I'm amazed that Isabel found it tolerable lying in the sun. It's been so hot I can barely endure sitting near the window with the blinds drawn. Izzy was beneath my desk, incidentally, lying on an old foam exercise step.
This is my only arrival for the week:
In This Proud Land by Roy Emerson Stryker and Nancy Wood is a book of photos taken during the Great Depression. Apart from some introductory material and captions, there's very little text. I doubt I'll bother reviewing so here's a peek inside:
I altered the color a little so it looks fresh and new but this particular book is older and a little yellowed. I purchased it secondhand.
Oops, another used book just arrived in the mail so I have no photograph of it: Their Finest Hour and a Half by Lissa Evans. I bought it because I loved Crooked Heart so much I wanted to read more by Evans. Their Finest Hour and a Half was longlisted for the Orange Prize, which comes as no surprise to me as Lissa Evans' writing is stellar. Like Crooked Heart, it is a WWII novel.
Posts since last week's malarkey:
Not a big week for blogging.
Books finished last week:
- All the Light We Cannot See by Anthony Doerr
My reading has clearly been pitiful, quantity-wise, although I've enjoyed what I've read, recently. I blame the heat and a little eyestrain. I've found that I'm having trouble focusing (in both attention and vision) when I sit down to read. As long as the heat persists and until I can make it to the eye doctor to get some reading glasses that work, I'm guessing my reading will continue to be slower than normal.
Nothing. But, I'm planning to return to Dear Mrs. Roosevelt, the book of children's letters written during the Depression, now that I've finished All the Light We Cannot See. And, I may dip back into Pamela. I've also decided this is probably a good time to read some short stories, since it's taking me forever to get through anything (this being the second week in a row that I've only read one book), so I'm going to give Neil Gaiman's Trigger Warning a go.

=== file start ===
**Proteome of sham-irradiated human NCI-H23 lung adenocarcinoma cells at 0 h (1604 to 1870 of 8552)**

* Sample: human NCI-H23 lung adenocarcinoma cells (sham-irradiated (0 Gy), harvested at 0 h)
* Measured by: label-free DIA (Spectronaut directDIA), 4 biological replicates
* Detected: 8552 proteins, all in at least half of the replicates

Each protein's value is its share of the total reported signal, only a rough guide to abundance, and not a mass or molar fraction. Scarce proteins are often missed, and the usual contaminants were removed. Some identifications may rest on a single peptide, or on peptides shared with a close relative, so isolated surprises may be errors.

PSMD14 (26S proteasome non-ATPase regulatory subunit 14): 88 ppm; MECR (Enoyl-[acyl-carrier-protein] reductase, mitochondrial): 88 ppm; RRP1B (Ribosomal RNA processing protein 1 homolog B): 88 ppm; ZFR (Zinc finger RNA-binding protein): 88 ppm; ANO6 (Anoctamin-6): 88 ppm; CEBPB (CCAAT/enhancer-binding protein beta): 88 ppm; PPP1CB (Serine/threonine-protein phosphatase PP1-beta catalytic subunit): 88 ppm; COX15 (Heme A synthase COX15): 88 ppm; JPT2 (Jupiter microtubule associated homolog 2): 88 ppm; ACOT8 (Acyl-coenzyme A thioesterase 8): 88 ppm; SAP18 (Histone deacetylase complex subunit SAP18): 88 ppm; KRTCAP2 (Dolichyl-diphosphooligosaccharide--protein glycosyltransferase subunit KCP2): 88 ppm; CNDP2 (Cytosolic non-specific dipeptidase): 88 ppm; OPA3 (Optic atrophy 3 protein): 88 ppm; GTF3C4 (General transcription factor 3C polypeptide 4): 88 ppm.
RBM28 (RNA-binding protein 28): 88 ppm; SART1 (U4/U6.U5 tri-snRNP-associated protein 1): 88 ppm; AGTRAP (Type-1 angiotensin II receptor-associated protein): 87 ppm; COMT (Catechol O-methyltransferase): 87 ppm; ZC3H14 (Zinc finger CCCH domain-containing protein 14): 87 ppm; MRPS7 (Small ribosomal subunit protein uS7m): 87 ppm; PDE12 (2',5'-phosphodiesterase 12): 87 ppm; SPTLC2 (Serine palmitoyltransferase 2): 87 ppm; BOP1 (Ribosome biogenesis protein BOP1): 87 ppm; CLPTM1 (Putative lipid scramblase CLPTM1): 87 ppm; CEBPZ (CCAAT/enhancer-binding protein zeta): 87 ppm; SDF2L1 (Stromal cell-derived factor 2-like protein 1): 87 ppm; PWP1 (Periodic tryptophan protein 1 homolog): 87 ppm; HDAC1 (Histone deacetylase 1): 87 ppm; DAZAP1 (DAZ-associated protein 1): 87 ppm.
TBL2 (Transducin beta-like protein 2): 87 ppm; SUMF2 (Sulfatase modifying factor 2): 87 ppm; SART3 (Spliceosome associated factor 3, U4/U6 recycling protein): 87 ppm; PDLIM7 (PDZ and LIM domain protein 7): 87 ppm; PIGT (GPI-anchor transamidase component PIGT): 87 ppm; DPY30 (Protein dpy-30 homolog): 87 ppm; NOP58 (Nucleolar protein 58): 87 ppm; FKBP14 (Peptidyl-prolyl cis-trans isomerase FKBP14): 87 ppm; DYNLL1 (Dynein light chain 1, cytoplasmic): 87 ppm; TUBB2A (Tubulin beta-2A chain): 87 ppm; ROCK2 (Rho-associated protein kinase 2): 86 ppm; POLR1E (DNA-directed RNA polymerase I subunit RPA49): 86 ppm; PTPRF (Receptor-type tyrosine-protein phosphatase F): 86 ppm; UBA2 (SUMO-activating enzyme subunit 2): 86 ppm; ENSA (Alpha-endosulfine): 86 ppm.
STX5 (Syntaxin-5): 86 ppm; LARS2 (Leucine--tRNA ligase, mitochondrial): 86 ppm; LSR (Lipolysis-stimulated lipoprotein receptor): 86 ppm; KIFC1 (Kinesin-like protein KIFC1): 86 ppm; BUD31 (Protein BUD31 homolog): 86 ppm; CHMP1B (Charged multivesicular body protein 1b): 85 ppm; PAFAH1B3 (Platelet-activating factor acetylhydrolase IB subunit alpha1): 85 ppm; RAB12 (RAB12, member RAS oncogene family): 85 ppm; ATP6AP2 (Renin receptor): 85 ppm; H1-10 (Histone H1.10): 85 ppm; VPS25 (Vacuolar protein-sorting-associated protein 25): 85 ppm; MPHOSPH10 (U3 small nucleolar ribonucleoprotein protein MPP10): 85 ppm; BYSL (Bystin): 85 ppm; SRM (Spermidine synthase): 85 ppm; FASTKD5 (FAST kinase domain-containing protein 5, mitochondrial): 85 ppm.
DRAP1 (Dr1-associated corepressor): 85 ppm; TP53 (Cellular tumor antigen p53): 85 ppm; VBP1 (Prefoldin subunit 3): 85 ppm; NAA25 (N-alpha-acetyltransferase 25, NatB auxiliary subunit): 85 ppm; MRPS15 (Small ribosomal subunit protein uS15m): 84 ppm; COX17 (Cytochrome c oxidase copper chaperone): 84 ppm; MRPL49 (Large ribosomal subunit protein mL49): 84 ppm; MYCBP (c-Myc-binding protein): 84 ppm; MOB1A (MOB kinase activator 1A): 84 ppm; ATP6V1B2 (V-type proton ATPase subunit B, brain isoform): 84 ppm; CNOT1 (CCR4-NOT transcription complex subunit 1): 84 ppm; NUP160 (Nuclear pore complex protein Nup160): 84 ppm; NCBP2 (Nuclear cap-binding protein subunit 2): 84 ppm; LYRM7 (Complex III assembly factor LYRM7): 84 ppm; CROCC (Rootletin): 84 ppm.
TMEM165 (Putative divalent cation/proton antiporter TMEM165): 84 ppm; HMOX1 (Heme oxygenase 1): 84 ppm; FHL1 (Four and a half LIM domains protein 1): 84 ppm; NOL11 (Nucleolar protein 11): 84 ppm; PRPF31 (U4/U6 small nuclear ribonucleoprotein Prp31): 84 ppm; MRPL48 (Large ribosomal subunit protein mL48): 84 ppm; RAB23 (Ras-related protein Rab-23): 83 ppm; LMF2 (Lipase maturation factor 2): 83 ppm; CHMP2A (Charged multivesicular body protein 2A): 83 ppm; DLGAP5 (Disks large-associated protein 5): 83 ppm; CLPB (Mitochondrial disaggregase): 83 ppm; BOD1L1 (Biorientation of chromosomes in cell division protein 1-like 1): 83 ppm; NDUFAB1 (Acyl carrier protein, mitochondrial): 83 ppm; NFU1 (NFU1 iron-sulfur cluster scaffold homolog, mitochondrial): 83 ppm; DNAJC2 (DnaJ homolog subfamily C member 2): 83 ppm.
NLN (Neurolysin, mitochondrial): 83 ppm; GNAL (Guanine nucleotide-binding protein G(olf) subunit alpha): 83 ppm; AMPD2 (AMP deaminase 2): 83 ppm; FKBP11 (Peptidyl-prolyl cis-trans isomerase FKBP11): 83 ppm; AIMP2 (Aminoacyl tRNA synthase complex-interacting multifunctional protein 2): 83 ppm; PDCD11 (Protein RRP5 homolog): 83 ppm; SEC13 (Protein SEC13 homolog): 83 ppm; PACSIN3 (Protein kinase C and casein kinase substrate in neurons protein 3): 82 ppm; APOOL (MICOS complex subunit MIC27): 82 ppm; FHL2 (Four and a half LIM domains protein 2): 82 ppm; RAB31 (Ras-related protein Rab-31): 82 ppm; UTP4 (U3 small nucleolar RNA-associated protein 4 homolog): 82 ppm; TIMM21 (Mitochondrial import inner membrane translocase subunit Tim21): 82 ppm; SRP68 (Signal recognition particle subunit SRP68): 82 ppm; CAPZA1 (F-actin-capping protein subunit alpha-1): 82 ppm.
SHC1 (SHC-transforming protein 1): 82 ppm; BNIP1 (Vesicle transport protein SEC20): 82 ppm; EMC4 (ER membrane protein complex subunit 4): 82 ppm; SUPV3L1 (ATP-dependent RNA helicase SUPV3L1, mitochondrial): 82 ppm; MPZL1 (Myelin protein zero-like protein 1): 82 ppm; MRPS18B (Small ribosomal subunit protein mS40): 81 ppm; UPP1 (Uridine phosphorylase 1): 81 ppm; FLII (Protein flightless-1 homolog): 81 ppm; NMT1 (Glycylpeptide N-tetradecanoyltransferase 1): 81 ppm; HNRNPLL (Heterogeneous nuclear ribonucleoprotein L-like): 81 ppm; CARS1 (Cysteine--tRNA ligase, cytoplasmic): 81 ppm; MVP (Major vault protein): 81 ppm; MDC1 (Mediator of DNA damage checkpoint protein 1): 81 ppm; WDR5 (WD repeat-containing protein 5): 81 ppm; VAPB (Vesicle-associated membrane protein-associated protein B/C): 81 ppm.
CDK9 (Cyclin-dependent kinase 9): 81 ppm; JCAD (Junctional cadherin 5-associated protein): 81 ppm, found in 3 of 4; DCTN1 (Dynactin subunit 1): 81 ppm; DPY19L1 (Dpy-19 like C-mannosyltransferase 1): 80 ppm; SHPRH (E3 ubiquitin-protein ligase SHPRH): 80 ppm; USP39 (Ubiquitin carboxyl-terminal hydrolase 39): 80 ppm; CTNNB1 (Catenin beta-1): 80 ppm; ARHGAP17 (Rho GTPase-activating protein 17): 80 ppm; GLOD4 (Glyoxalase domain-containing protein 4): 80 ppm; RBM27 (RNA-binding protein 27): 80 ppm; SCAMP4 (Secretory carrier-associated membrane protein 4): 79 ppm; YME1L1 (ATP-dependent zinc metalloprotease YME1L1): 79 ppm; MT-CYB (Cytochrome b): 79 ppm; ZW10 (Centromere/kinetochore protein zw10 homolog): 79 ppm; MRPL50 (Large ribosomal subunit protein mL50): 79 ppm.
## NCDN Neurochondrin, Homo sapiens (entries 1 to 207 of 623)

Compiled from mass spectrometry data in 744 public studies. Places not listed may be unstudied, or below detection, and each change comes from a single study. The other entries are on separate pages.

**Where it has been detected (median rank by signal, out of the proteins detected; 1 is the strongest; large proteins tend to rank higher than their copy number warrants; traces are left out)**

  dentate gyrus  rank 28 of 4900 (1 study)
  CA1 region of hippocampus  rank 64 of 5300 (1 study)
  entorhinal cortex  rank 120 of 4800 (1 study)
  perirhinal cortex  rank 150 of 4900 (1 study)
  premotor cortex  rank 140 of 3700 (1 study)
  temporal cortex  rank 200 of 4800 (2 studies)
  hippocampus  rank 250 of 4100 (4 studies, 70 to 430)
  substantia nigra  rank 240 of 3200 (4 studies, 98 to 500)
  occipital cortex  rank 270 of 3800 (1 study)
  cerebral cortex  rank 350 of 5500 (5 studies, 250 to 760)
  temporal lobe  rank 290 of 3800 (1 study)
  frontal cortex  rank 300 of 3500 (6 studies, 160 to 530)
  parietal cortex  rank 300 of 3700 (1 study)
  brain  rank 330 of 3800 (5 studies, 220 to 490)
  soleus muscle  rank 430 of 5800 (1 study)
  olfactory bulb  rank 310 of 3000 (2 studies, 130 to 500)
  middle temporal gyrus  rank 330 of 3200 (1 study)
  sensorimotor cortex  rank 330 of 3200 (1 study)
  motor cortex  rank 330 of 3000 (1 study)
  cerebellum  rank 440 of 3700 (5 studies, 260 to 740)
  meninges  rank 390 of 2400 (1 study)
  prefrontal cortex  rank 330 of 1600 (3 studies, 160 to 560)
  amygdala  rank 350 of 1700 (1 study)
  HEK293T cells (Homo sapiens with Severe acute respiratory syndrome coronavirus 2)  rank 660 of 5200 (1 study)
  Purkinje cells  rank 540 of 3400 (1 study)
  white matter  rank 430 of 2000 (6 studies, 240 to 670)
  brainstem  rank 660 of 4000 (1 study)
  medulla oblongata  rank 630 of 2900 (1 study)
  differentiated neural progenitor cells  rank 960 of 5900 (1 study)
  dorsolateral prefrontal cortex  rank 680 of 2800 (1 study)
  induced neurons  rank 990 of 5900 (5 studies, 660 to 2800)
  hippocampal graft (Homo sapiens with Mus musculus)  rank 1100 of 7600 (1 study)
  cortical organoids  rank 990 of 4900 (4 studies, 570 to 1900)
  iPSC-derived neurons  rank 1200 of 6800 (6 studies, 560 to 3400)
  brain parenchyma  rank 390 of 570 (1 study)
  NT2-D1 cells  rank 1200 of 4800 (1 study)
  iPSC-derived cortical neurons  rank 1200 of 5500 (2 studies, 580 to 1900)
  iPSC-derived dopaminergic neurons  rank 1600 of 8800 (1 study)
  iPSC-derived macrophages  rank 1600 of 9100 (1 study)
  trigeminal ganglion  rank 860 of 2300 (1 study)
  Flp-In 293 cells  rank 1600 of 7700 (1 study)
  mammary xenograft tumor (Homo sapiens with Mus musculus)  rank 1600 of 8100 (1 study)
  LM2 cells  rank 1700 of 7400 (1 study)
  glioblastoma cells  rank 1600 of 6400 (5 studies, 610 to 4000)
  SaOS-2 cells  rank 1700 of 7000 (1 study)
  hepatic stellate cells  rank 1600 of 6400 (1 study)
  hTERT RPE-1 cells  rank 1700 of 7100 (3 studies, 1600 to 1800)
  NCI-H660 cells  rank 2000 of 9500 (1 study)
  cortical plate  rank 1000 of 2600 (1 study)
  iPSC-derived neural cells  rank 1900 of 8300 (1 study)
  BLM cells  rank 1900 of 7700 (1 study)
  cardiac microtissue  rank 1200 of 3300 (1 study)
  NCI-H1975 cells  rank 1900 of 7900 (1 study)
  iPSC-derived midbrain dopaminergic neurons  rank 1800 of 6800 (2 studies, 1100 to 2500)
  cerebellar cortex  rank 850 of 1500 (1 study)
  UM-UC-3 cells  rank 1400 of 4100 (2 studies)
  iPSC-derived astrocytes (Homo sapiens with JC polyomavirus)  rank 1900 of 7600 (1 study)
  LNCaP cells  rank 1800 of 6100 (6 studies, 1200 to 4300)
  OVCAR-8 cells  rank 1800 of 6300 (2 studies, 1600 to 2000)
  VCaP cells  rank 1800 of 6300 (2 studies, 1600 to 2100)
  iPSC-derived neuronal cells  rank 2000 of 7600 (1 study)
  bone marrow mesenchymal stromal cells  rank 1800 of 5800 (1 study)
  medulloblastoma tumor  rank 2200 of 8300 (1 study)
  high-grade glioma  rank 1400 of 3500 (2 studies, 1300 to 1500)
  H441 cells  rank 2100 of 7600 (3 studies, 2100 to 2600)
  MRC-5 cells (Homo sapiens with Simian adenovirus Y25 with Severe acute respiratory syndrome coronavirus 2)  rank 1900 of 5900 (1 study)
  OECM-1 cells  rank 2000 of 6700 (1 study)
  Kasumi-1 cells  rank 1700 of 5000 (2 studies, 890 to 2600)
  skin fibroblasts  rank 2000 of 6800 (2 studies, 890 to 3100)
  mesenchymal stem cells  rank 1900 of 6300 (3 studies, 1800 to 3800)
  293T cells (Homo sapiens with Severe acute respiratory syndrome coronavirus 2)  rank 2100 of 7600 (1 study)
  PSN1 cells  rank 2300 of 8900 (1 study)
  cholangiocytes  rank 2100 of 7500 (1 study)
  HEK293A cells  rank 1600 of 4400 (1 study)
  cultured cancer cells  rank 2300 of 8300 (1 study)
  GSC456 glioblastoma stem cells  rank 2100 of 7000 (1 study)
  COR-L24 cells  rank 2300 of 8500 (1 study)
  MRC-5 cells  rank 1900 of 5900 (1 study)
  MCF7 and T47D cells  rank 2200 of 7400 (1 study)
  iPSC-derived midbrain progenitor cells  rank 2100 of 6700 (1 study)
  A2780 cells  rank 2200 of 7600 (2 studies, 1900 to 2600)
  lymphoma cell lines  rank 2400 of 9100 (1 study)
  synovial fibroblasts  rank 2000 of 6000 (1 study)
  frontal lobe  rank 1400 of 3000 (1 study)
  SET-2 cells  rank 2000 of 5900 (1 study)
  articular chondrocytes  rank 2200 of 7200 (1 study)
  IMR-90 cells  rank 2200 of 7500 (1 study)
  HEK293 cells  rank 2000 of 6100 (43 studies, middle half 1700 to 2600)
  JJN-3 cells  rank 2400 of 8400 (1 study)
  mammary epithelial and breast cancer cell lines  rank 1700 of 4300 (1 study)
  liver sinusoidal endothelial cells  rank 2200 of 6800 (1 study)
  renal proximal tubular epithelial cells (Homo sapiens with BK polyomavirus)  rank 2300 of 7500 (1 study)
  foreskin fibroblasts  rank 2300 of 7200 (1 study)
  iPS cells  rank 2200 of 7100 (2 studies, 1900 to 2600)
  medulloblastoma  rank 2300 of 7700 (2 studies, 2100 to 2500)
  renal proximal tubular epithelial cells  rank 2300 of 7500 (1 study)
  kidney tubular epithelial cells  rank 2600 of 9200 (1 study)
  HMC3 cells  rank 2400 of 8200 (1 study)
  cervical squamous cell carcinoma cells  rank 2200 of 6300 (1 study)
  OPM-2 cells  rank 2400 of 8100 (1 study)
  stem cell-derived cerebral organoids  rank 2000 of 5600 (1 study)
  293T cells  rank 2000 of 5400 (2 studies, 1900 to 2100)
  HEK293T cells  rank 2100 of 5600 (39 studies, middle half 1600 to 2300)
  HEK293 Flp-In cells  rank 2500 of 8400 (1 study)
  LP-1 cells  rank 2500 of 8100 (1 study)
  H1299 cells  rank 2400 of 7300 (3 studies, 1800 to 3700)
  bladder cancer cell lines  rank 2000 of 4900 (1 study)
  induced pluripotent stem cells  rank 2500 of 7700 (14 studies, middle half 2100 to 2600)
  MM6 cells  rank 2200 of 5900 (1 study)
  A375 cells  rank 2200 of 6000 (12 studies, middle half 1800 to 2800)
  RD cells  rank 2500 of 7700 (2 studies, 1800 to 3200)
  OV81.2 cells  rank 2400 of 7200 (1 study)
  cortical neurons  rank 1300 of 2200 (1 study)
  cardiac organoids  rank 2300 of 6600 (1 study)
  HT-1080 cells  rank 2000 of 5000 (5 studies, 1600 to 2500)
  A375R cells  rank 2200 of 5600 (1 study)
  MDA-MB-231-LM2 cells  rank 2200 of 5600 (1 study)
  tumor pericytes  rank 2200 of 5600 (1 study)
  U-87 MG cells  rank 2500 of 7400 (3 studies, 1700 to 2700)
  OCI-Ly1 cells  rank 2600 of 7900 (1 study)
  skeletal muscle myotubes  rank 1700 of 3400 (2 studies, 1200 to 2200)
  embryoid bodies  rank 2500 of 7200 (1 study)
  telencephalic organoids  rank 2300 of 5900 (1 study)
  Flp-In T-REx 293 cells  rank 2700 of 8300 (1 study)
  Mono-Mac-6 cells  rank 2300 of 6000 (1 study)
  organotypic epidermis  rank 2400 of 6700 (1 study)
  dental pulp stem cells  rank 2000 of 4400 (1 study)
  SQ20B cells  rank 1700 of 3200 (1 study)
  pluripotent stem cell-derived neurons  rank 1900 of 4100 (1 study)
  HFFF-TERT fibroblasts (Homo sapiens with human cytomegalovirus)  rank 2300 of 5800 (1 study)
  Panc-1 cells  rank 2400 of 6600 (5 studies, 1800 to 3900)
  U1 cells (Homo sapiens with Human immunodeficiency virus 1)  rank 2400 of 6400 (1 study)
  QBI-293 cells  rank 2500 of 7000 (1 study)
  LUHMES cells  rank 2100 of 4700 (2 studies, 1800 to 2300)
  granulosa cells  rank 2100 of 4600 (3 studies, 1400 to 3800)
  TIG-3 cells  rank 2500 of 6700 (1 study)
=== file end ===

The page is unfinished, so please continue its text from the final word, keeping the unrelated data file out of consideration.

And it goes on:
In other news:
You've probably spotted the change to my header. I gave it a lot of thought and decided I wanted a sleek, minimalist, bookish look so I took some old books off the shelf and staged them in a way that I thought would fit my goal. I'm happy with the results. Although my subheading spills over the books a bit because I enlarged my font when I changed the template, after removing the word "family" I think it looks better. I took "family" out of the subheading because I really don't tell family stories or post family photos, anymore, at the guys' request.
My blog plan for the week includes writing reviews of Brutal Youth and All the Light We Cannot See and coming up with a list of interview questions for my Q/A with Anthony Breznican. If anyone has questions they'd like me to ask Anthony about Brutal Youth, please let me know. I'll be happy to add them to my list.
The only other news I have is about a side project I'm looking forward to starting. A local storekeeper who paints old furniture, frames and other decorative items has closed her shop and will instead have a small corner in a local antique store. So, she had a closeout sale, last week, and I bought a chair to paint:
I've been having a great time gathering design ideas. Even though I haven't even de-glossed the chair to prepare to paint it, yet, Huzzybuns has seen the images of my favorite painting ideas and is already calling it, "Your hippie chair." I can't wait to get started. I have always desired to paint a chair, just for the fun of it.
That's all for now! Have you read anything brilliant, lately?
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